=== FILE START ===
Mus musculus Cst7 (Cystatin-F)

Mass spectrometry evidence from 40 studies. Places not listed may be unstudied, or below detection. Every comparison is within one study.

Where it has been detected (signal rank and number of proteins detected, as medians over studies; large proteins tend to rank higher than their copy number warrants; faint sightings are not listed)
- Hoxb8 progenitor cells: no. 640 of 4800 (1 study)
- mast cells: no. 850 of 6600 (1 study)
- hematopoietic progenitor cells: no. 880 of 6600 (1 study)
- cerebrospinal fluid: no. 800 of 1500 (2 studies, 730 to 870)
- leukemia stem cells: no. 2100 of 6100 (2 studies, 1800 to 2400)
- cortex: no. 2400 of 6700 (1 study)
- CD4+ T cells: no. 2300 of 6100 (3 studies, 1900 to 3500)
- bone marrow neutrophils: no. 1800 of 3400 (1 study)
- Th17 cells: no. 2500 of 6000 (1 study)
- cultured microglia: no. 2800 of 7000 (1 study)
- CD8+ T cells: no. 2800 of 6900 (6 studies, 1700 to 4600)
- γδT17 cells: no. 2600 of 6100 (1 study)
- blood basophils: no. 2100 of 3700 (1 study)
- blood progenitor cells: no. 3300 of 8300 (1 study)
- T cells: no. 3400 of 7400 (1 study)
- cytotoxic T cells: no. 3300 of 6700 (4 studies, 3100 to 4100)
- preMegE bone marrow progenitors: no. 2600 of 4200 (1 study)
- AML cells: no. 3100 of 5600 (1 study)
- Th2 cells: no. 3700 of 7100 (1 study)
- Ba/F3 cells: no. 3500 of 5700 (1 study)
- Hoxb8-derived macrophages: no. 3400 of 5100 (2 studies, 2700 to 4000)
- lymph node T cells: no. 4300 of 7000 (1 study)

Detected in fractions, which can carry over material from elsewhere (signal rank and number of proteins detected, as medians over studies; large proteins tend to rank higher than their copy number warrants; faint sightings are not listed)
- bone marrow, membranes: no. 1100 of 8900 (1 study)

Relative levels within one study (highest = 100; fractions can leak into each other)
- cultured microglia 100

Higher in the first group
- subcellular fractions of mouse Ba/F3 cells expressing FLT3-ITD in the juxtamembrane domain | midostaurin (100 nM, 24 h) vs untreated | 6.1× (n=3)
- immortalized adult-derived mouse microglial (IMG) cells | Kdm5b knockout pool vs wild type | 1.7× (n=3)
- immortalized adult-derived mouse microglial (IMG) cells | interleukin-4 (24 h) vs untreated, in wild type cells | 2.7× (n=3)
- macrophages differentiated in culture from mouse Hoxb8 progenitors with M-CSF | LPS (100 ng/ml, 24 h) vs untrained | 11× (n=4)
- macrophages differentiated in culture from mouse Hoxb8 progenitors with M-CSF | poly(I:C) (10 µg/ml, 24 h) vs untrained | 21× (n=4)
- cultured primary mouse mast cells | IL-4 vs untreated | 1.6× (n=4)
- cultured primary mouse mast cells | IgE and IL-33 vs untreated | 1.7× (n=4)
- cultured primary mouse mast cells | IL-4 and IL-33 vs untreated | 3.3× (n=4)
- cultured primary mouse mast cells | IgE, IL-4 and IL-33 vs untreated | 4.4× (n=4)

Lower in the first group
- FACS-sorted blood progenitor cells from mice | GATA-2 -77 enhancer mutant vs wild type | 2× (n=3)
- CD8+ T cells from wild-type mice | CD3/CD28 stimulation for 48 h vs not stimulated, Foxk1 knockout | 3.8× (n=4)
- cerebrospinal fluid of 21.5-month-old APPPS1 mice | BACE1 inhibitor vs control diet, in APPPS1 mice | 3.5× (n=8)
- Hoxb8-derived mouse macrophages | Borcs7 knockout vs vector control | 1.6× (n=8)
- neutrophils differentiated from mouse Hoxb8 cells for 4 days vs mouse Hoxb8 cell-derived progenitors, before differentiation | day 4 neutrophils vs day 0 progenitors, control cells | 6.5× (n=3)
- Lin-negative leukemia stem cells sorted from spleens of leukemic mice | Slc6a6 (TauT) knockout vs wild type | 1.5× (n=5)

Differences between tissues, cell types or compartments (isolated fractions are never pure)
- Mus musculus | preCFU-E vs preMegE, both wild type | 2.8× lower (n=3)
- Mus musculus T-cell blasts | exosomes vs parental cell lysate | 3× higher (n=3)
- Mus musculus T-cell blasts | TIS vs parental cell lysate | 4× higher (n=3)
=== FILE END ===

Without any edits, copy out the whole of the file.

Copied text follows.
Mus musculus Cst7 (Cystatin-F)

Mass spectrometry evidence from 40 studies. Places not listed may be unstudied, or below detection. Every comparison is within one study.

Where it has been detected (signal rank and number of proteins detected, as medians over studies; large proteins tend to rank higher than their copy number warrants; faint sightings are not listed)
- Hoxb8 progenitor cells: no. 640 of 4800 (1 study)
- mast cells: no. 850 of 6600 (1 study)
- hematopoietic progenitor cells: no. 880 of 6600 (1 study)
- cerebrospinal fluid: no. 800 of 1500 (2 studies, 730 to 870)
- leukemia stem cells: no. 2100 of 6100 (2 studies, 1800 to 2400)
- cortex: no. 2400 of 6700 (1 study)
- CD4+ T cells: no. 2300 of 6100 (3 studies, 1900 to 3500)
- bone marrow neutrophils: no. 1800 of 3400 (1 study)
- Th17 cells: no. 2500 of 6000 (1 study)
- cultured microglia: no. 2800 of 7000 (1 study)
- CD8+ T cells: no. 2800 of 6900 (6 studies, 1700 to 4600)
- γδT17 cells: no. 2600 of 6100 (1 study)
- blood basophils: no. 2100 of 3700 (1 study)
- blood progenitor cells: no. 3300 of 8300 (1 study)
- T cells: no. 3400 of 7400 (1 study)
- cytotoxic T cells: no. 3300 of 6700 (4 studies, 3100 to 4100)
- preMegE bone marrow progenitors: no. 2600 of 4200 (1 study)
- AML cells: no. 3100 of 5600 (1 study)
- Th2 cells: no. 3700 of 7100 (1 study)
- Ba/F3 cells: no. 3500 of 5700 (1 study)
- Hoxb8-derived macrophages: no. 3400 of 5100 (2 studies, 2700 to 4000)
- lymph node T cells: no. 4300 of 7000 (1 study)

Detected in fractions, which can carry over material from elsewhere (signal rank and number of proteins detected, as medians over studies; large proteins tend to rank higher than their copy number warrants; faint sightings are not listed)
- bone marrow, membranes: no. 1100 of 8900 (1 study)

Relative levels within one study (highest = 100; fractions can leak into each other)
- cultured microglia 100

Higher in the first group
- subcellular fractions of mouse Ba/F3 cells expressing FLT3-ITD in the juxtamembrane domain | midostaurin (100 nM, 24 h) vs untreated | 6.1× (n=3)
- immortalized adult-derived mouse microglial (IMG) cells | Kdm5b knockout pool vs wild type | 1.7× (n=3)
- immortalized adult-derived mouse microglial (IMG) cells | interleukin-4 (24 h) vs untreated, in wild type cells | 2.7× (n=3)
- macrophages differentiated in culture from mouse Hoxb8 progenitors with M-CSF | LPS (100 ng/ml, 24 h) vs untrained | 11× (n=4)
- macrophages differentiated in culture from mouse Hoxb8 progenitors with M-CSF | poly(I:C) (10 µg/ml, 24 h) vs untrained | 21× (n=4)
- cultured primary mouse mast cells | IL-4 vs untreated | 1.6× (n=4)
- cultured primary mouse mast cells | IgE and IL-33 vs untreated | 1.7× (n=4)
- cultured primary mouse mast cells | IL-4 and IL-33 vs untreated | 3.3× (n=4)
- cultured primary mouse mast cells | IgE, IL-4 and IL-33 vs untreated | 4.4× (n=4)

Lower in the first group
- FACS-sorted blood progenitor cells from mice | GATA-2 -77 enhancer mutant vs wild type | 2× (n=3)
- CD8+ T cells from wild-type mice | CD3/CD28 stimulation for 48 h vs not stimulated, Foxk1 knockout | 3.8× (n=4)
- cerebrospinal fluid of 21.5-month-old APPPS1 mice | BACE1 inhibitor vs control diet, in APPPS1 mice | 3.5× (n=8)
- Hoxb8-derived mouse macrophages | Borcs7 knockout vs vector control | 1.6× (n=8)
- neutrophils differentiated from mouse Hoxb8 cells for 4 days vs mouse Hoxb8 cell-derived progenitors, before differentiation | day 4 neutrophils vs day 0 progenitors, control cells | 6.5× (n=3)
- Lin-negative leukemia stem cells sorted from spleens of leukemic mice | Slc6a6 (TauT) knockout vs wild type | 1.5× (n=5)

Differences between tissues, cell types or compartments (isolated fractions are never pure)
- Mus musculus | preCFU-E vs preMegE, both wild type | 2.8× lower (n=3)
- Mus musculus T-cell blasts | exosomes vs parental cell lysate | 3× higher (n=3)
- Mus musculus T-cell blasts | TIS vs parental cell lysate | 4× higher (n=3)